Coronavirus taking its toll on Ecuador’s flower exports

THE HAGUE, Netherlands: Agroberichten, the newletter of the network of Dutch agricultural counsellors around the world, reports on the economic impact that the Covid-19 pandemic has had in Ecuador during March and April.

Although no official figures are available yet, the government estimates a USD 350 million loss just in the trade sector, and a similar figure for the industrial sector. These are early estimates that are likely to increase as Ecuador considers extending the lockdown beyond April 14th.

Ecuador’s economy has slowed considerably due to the country’s extended lockdown period and imposed severe losses to some key export sectors. According to the Ministry of Production and Trade, at least 70 per cent of the productive sectors have totally halted their activity, while the remaining 30 per cent have been granted work flexibility in order to continue operating (agribusinesses, exporting companies, supermarkets and pharmacies).

Despite the reduction in orders in April, Ecuadorian non-oil exports remain. The main items that are exported are bananas and shrimp, at the beginning of the Covid-19 crisis these sectors managed to put their products on international markets, although in April it was a bit complicated and there has been a reduction in some products, but these are the ones that have more output.

Tuna and canned foods have also been in demand, especially in Europe due to the fact that there is a shortage of the product there, as well as cocoa, despite the international drop in prices, the export volume remains.

The cut flower market remained stable during January and the first days of March, with the health emergency the flower market collapsed, as of May some shipments have been made for Mother’s Day but still the sector operates at 10 to 20 per cent capacity.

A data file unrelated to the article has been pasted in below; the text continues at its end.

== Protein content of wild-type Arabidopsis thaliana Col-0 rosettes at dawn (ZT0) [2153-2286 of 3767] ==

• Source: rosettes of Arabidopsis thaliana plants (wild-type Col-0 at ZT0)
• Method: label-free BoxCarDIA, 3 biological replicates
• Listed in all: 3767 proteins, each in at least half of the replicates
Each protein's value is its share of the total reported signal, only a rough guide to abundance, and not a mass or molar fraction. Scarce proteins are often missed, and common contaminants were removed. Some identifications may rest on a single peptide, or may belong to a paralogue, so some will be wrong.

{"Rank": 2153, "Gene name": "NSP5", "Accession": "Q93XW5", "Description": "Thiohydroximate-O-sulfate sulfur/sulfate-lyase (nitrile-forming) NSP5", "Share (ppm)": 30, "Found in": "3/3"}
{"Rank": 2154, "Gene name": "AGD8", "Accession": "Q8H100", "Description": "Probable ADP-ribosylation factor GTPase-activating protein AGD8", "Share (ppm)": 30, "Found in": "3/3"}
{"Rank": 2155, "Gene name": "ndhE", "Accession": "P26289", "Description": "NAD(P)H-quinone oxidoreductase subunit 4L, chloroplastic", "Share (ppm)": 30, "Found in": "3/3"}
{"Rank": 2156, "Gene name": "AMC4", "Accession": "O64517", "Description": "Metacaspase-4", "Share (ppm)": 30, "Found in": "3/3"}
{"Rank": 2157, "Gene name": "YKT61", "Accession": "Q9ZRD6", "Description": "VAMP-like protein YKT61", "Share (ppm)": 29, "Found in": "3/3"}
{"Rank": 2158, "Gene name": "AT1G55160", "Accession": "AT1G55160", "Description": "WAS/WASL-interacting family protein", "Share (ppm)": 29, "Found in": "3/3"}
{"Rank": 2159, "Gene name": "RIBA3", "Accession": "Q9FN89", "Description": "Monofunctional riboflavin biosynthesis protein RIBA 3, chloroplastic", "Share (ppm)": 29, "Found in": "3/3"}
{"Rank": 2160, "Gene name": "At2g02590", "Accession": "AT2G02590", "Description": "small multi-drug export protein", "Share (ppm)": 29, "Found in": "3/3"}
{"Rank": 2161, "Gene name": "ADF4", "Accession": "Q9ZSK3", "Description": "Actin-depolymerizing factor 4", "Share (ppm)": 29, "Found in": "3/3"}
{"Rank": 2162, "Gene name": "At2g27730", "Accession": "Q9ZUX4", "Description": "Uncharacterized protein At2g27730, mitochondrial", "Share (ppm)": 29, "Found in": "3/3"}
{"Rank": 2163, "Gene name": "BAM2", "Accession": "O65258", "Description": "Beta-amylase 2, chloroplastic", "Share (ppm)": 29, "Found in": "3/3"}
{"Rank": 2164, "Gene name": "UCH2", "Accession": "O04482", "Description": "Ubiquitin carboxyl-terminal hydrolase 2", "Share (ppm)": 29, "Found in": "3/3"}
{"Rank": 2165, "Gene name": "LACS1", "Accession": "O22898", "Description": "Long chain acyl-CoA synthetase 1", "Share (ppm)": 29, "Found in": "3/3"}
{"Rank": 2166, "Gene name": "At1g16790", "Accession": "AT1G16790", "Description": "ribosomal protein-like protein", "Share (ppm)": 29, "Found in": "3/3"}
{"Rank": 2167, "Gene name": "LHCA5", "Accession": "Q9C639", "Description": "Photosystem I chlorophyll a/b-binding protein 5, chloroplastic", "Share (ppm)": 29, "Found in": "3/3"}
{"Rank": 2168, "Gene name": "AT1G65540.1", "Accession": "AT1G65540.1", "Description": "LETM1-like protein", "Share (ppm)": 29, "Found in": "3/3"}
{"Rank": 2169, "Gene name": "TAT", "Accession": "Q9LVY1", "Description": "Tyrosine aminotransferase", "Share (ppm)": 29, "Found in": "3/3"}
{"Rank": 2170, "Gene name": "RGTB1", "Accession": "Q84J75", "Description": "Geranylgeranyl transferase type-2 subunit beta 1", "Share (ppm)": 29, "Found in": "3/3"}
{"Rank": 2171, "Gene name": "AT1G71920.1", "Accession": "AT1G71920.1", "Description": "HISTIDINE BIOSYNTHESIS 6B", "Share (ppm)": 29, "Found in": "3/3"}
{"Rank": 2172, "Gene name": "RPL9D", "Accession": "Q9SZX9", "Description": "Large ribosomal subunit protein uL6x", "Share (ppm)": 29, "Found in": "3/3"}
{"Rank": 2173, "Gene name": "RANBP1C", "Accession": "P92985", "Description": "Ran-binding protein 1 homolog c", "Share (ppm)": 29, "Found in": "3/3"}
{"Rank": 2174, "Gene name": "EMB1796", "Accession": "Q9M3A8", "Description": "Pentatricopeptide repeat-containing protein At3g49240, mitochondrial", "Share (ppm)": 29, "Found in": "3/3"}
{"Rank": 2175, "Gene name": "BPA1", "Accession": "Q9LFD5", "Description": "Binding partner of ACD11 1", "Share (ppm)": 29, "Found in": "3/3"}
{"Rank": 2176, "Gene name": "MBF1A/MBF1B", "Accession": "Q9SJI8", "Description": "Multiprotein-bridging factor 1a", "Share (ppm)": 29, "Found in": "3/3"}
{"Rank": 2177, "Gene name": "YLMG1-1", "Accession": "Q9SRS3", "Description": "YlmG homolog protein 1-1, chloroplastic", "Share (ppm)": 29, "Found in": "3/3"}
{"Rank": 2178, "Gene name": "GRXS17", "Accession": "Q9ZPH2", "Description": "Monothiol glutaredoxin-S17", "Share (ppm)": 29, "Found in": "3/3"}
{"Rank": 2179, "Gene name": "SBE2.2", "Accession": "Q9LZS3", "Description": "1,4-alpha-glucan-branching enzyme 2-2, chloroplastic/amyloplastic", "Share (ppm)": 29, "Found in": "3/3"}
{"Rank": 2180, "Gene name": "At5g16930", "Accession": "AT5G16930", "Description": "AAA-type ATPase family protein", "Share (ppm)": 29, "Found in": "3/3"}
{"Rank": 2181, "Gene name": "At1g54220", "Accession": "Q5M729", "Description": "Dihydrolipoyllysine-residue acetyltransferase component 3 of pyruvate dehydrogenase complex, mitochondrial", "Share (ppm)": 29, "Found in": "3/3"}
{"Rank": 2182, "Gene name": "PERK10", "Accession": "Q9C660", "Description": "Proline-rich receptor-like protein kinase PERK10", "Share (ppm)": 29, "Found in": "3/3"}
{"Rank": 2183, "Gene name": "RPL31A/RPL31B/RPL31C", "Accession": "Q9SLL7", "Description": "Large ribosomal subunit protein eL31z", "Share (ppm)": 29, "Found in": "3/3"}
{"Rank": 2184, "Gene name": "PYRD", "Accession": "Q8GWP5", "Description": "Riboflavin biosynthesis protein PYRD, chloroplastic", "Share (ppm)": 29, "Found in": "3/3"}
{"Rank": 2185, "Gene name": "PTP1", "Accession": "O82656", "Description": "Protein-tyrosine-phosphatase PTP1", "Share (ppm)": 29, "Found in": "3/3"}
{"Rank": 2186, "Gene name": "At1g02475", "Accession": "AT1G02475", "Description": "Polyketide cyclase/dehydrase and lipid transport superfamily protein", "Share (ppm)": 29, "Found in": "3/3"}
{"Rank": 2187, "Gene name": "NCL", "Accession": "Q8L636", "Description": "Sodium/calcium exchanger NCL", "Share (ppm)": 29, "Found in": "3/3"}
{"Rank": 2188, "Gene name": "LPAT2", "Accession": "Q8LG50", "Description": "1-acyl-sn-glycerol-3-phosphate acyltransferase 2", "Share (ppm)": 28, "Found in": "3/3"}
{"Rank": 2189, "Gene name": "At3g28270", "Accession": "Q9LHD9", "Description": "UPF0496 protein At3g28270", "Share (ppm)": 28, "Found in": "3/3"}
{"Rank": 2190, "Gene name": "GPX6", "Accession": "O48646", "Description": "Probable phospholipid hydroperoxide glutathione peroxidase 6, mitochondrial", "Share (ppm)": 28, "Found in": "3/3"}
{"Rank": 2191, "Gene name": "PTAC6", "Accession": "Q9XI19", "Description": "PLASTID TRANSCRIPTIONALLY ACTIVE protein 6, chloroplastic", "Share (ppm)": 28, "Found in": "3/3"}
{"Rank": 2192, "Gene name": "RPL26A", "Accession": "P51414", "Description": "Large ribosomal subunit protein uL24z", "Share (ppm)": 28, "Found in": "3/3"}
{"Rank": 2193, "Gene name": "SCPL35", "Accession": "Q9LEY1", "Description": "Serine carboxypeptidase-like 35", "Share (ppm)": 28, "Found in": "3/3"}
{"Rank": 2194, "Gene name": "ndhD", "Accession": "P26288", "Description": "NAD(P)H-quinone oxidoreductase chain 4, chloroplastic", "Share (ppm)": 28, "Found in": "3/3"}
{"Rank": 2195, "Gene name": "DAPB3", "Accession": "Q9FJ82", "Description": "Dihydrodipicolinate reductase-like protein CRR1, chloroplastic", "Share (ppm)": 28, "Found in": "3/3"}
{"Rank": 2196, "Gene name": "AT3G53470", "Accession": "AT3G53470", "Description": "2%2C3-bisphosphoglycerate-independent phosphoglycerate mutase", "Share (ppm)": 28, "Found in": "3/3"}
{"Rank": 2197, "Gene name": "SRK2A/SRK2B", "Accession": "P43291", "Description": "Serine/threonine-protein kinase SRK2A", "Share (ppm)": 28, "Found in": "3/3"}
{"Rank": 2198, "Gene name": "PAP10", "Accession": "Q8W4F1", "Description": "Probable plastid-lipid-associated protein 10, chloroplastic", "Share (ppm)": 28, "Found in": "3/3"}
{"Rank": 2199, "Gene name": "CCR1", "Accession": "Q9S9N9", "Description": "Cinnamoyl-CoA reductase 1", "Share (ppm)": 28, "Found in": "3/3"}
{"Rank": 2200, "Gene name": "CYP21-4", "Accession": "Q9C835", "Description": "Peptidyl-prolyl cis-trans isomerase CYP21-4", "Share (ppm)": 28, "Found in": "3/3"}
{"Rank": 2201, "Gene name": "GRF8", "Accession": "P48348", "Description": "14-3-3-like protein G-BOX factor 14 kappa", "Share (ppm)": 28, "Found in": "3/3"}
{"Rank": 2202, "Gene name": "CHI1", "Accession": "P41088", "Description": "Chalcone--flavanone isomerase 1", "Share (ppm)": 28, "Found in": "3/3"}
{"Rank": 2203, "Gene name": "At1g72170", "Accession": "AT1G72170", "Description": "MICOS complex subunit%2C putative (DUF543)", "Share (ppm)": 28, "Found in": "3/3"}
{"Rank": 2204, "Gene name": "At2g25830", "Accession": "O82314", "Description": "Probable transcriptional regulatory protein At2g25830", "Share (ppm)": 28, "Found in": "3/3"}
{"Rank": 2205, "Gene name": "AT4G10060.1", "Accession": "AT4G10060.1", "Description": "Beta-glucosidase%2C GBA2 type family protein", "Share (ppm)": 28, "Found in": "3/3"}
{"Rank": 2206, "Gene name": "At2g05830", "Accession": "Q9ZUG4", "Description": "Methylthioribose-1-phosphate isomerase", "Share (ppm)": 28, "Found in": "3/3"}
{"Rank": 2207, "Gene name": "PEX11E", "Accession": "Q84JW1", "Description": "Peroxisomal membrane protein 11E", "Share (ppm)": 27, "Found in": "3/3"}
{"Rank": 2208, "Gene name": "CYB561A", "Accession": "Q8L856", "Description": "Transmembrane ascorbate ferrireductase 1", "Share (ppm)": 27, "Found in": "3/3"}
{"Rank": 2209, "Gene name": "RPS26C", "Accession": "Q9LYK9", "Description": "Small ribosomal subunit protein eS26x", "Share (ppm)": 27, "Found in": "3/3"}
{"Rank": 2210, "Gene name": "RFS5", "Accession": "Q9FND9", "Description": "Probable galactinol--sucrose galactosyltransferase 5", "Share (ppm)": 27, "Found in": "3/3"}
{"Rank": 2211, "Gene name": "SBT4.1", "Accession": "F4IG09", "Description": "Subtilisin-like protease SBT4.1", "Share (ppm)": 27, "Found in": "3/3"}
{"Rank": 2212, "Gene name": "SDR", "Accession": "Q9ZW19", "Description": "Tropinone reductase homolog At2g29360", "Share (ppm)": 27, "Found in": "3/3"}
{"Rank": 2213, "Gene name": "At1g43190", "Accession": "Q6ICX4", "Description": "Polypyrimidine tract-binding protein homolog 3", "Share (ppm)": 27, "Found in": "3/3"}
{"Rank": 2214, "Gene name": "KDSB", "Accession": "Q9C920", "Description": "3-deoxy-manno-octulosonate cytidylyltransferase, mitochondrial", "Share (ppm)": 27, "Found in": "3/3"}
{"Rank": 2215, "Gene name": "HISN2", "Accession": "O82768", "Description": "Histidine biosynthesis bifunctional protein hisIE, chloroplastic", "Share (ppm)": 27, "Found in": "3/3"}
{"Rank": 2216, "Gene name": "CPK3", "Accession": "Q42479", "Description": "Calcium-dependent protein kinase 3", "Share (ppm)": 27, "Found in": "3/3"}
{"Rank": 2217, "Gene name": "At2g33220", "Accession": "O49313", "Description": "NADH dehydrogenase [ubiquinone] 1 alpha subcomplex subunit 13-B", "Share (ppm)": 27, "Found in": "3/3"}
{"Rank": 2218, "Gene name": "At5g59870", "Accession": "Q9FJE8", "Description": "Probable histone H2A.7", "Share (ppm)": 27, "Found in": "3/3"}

Flower exports are between 60 and 70 million dollars per month under normal conditions, but now between the second half of March and the first of April, they would have decreased to around 10 million dollars.

Commenting on the country’s current cut flower sales Expoflores’s Chairman Alejandro Martínez says, “We had a couple of weeks with 12 million dollars, meaning 48 million less! That was a really bad situation. We are expecting a first semester of 430 million dollar, instead of 520.”

Highlighting the unequal balance between air cargo demand and supply he said by mid- May aircargo demand was 100, supply 90, air demand to Europe was 100 but supply 25, and air cargo demand from Ecuador to Asia was 100 while supply was 20.

During the first quarter of 2020, banana exports from Ecuador grew 9.92% compared to the same period in 2019, a total of 104,731,409 boxes were shipped according to figures provided by the Association of Banana Exporters of Ecuador.

The fastest growing destination for banana exports was the Middle East, with an increase of 30.04%. Turkey, meanwhile, saw a 50% increase in its banana imports in February.

In the European Union during 2020 the ships of the fruit increased by 13.23%, shipments corresponded to almost 5 million boxes.

On the other hand, the United States and China decreased their purchases by 5.51% and 6%. This drop is estimated to be a consequence of the effects of the coronavirus in both countries.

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